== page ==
Sat, 14 October 2017
Today we publish part two of the interview with Chris Farmer of Signal Fire Ventures. In this segment we address:
1- Deconstructing Beacon
Beacon is a connected platform that starts w/ sourcing but also does monitoring, context, diligence, syndication and most importanty, per Chris, portfolio support. It's a data platform that looks like a Bloomberg terminal for the startup industry. They started building it seven years ago and they employ a full-blown engineering team of data scientists and tech engineers. Beacon tracks a vast array of data on 6M different companies. And Chris started with first principles, asking "what are the KPIs that the management teams of these companies are measuring?"... those are the same elements we should measure with Beacon. It analyzes items including customer behavior, frequency, engagement, CLV, consumer transactions, financial flows, quality of those flows, news sentiment and also team construction and quality, just to name a few.
And signal fire's platform isn't just for the investors. There is a UI for advisors and most importantly founders as well. Founders can utilize heir robust SaaS recruiting platform to address the key need of early stage companies... recruiting top talent. With Beacon, Signal Fire has set out to tech enable the entire value chain of a venture firm from end-to-end. Early indications from folks in my network are that it's an impressive platform indeed.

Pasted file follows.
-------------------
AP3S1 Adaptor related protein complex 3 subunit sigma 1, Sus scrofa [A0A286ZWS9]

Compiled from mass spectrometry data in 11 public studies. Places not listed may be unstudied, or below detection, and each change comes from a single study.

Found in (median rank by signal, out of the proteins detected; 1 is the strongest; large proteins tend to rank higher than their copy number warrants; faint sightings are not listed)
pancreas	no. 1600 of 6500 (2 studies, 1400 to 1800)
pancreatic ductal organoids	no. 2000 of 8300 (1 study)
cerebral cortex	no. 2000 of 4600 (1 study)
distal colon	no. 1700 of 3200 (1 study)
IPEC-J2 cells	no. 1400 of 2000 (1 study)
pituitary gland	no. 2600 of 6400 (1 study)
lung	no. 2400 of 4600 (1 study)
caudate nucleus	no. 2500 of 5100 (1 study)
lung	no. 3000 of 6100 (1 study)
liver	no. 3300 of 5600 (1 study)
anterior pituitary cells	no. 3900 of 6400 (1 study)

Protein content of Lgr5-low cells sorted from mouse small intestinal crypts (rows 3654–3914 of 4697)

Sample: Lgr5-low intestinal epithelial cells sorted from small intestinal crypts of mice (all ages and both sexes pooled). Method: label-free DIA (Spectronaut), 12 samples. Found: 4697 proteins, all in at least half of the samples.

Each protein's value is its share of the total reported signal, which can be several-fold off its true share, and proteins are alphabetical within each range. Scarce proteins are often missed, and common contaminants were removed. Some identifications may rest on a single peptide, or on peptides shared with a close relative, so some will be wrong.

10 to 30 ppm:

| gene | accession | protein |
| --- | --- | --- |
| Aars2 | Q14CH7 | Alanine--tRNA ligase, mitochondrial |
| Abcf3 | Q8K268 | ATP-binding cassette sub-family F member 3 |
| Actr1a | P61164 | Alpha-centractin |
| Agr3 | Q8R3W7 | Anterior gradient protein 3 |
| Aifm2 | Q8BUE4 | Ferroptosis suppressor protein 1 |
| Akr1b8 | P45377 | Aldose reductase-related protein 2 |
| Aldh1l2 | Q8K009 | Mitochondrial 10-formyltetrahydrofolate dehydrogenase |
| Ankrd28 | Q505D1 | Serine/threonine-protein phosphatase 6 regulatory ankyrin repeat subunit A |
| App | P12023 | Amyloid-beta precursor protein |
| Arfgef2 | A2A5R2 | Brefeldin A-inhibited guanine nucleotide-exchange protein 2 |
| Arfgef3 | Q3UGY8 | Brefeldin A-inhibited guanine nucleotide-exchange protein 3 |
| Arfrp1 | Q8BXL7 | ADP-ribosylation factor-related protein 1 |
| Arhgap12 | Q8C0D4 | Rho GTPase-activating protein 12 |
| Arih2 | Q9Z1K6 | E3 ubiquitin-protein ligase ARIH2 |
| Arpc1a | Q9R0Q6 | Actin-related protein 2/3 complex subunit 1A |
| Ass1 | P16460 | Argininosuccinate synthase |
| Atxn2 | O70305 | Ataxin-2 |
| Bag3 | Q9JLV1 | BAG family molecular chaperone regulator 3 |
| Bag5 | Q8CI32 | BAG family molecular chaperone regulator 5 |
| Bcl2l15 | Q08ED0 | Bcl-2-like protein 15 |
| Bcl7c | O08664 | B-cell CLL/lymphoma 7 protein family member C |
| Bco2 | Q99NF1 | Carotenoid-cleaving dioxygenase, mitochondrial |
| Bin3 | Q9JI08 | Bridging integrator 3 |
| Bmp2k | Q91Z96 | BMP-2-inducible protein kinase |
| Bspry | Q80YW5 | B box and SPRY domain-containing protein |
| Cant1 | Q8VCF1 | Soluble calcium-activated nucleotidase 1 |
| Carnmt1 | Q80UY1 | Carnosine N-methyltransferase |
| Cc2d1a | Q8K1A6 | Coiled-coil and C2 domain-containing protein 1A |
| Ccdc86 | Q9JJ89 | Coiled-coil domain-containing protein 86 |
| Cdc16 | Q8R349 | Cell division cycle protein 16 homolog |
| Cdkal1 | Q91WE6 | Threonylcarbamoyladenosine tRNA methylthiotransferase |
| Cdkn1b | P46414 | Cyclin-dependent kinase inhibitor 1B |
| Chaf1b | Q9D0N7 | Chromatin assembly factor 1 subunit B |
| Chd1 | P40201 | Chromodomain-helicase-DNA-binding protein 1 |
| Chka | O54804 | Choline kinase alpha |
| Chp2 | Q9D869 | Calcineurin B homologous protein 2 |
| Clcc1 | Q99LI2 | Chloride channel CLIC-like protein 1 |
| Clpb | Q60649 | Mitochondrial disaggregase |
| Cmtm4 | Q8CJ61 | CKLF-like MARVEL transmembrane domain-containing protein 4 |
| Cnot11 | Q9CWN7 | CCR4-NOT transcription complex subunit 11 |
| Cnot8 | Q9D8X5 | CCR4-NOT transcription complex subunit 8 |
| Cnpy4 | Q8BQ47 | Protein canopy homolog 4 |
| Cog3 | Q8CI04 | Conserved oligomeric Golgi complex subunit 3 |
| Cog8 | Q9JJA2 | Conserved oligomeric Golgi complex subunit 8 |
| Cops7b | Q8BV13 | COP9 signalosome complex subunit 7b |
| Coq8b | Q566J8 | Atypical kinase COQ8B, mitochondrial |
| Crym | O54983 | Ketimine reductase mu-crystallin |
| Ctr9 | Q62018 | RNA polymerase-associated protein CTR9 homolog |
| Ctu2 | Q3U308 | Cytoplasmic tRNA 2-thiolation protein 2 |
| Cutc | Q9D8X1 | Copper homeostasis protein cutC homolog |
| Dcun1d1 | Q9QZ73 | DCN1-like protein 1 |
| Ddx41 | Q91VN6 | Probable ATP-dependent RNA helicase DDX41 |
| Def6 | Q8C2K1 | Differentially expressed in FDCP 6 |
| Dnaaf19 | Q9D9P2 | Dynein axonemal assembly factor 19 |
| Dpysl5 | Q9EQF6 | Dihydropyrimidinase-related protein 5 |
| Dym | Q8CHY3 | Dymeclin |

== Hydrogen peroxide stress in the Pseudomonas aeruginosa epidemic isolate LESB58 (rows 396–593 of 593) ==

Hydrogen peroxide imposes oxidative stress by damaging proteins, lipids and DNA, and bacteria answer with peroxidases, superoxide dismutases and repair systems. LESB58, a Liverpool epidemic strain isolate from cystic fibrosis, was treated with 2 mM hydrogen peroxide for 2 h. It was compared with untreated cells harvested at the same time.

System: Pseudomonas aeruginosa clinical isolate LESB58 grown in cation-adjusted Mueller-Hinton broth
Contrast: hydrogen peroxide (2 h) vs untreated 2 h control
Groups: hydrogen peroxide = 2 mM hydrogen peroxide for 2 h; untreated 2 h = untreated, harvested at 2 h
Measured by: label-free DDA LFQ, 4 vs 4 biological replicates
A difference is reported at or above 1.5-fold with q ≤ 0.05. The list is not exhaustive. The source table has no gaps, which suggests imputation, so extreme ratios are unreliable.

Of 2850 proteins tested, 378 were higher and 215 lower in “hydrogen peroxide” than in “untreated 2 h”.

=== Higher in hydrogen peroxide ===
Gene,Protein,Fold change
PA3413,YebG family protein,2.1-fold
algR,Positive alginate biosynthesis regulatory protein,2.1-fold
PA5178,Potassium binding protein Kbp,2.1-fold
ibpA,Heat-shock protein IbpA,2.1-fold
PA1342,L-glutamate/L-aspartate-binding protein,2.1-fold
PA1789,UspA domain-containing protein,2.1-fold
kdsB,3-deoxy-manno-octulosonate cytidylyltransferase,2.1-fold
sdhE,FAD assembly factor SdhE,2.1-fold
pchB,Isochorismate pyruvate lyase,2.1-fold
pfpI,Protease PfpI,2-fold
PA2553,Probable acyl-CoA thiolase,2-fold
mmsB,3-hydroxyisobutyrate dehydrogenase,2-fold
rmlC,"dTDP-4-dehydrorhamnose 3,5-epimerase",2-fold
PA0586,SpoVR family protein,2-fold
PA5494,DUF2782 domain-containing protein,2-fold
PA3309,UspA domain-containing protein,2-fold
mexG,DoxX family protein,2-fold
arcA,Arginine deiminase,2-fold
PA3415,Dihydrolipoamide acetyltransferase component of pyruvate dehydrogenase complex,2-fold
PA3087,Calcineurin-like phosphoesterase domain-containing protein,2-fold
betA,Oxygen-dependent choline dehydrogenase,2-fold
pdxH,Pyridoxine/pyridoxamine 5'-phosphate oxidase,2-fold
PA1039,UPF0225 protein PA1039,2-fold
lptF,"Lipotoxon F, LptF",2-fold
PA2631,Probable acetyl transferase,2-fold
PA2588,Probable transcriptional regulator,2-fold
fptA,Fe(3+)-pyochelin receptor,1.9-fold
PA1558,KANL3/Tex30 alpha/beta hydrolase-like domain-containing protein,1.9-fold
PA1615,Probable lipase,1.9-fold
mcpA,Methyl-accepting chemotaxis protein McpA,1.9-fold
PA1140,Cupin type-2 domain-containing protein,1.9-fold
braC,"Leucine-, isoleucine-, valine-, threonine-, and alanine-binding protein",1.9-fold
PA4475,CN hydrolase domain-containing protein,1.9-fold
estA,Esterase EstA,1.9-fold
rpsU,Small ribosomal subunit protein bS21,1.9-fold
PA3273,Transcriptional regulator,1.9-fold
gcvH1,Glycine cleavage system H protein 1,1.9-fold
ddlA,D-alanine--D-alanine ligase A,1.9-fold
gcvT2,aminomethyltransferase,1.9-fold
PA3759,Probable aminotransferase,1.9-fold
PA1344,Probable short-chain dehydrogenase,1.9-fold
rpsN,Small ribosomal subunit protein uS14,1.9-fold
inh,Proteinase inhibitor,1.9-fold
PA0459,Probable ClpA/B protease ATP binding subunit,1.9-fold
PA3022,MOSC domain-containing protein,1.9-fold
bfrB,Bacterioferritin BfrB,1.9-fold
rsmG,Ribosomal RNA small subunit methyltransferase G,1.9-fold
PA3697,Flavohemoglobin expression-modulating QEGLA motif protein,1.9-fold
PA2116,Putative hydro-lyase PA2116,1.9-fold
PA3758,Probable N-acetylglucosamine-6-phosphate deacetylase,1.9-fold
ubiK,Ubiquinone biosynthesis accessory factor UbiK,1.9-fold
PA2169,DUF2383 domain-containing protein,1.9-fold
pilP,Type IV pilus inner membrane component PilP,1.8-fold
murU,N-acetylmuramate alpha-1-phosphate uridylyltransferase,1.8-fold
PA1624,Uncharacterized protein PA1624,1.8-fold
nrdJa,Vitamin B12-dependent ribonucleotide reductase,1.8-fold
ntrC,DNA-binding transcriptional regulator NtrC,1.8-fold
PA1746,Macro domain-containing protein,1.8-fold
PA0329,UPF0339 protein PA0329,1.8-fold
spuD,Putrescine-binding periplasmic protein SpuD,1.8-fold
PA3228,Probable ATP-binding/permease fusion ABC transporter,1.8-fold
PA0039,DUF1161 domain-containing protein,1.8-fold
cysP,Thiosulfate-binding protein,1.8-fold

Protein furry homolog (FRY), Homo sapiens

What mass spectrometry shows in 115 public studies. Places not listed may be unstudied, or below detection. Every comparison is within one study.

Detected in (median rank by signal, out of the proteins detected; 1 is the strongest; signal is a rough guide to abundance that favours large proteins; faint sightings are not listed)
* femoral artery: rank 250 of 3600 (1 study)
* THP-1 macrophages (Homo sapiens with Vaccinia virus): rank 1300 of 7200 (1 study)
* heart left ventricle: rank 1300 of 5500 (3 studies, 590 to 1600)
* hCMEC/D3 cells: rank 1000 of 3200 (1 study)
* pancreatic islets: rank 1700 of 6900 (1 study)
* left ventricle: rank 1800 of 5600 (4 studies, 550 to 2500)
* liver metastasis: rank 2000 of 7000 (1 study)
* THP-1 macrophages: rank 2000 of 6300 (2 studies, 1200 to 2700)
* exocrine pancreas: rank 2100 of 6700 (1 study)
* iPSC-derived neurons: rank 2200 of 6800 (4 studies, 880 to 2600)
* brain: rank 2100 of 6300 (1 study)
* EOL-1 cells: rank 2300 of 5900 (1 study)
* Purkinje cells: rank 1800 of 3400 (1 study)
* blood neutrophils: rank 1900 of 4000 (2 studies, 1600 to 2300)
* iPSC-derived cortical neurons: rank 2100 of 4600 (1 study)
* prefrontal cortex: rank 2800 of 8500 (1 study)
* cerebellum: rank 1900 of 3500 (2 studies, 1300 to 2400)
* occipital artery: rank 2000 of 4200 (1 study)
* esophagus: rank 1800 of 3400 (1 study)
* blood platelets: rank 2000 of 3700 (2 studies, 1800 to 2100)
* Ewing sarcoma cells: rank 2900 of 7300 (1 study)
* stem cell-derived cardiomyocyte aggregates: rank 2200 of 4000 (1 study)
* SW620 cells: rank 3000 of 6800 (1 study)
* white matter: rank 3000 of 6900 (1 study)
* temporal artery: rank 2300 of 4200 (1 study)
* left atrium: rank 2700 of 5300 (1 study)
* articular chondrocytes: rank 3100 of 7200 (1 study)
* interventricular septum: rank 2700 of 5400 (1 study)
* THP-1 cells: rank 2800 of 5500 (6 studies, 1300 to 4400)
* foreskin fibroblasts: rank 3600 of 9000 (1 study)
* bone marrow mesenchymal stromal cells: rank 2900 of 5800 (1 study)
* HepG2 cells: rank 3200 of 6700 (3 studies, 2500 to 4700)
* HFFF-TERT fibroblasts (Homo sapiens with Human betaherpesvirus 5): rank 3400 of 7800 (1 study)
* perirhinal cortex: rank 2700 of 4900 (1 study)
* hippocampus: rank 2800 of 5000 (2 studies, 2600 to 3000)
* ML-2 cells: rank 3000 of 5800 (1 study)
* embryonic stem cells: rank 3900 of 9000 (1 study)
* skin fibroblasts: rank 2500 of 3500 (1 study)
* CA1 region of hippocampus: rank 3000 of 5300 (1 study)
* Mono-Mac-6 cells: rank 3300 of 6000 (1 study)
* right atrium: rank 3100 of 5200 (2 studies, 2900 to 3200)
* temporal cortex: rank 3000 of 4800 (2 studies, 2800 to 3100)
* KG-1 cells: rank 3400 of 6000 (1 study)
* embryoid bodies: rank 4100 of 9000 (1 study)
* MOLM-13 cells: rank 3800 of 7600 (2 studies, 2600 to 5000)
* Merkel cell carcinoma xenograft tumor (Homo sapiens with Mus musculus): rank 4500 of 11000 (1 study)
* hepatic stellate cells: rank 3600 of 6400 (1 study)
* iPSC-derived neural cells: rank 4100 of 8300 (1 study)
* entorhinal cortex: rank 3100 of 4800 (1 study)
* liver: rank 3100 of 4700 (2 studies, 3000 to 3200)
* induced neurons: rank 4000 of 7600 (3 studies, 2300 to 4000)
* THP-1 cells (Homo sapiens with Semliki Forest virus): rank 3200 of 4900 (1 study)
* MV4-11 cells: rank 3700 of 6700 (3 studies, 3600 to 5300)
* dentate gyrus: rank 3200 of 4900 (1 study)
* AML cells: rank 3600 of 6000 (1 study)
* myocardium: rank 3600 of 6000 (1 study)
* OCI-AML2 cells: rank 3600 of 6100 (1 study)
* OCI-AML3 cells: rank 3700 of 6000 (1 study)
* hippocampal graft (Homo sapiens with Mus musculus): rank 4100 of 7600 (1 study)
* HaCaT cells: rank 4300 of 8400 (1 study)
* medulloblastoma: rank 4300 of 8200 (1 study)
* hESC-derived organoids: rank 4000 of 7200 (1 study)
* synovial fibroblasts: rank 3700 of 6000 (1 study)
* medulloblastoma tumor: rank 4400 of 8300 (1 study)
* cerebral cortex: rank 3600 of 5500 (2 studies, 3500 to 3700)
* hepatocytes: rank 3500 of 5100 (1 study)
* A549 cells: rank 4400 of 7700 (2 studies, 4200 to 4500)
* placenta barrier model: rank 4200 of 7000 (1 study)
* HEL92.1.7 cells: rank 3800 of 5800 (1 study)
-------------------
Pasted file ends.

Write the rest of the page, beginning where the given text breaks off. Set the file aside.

2- The Prepared Mind
Signal Fire did not coin the concept of "the prepared mind" but Chris does follow it. The approach that came out of Accel has an emphasis on heavy research on existing domains. The creation of market maps that help visualize the landscape and reveal opportunities. In a previous episode, David Cowan discussed his approach to the Space vertical that leverages this methodology. And in Chris implementation, he is constantly refining the maps. He meets with LP experts and founders to go much deeper and broader than they could do w/ data alone. The result is that Signal Fire is often much less bullish on the en vogue sectors and vice-a-versa. Their investment in pizza making robot company, Zume, certainly illustrates their fresh perspective on an oft-ignored industry.
3- The Common Thread of Success
I asked Chris for a common thread that he's noticed across successful startups. And I really enjoyed his response. The common thread in winners are those companies that are doing things full-stack. They are creating an end-to-end solution that is vertically integrated. Where a company can be it's own customer in order to provide a better solution for the end consumer. I discussed this concept w/ Charles Hudson in a previous episode. We talked about finding the place within the vertical supply stack that enforces discipline on the chain and drives the most value. Chris point was compelling in that he looks for startups that own the chain, not just a part of it.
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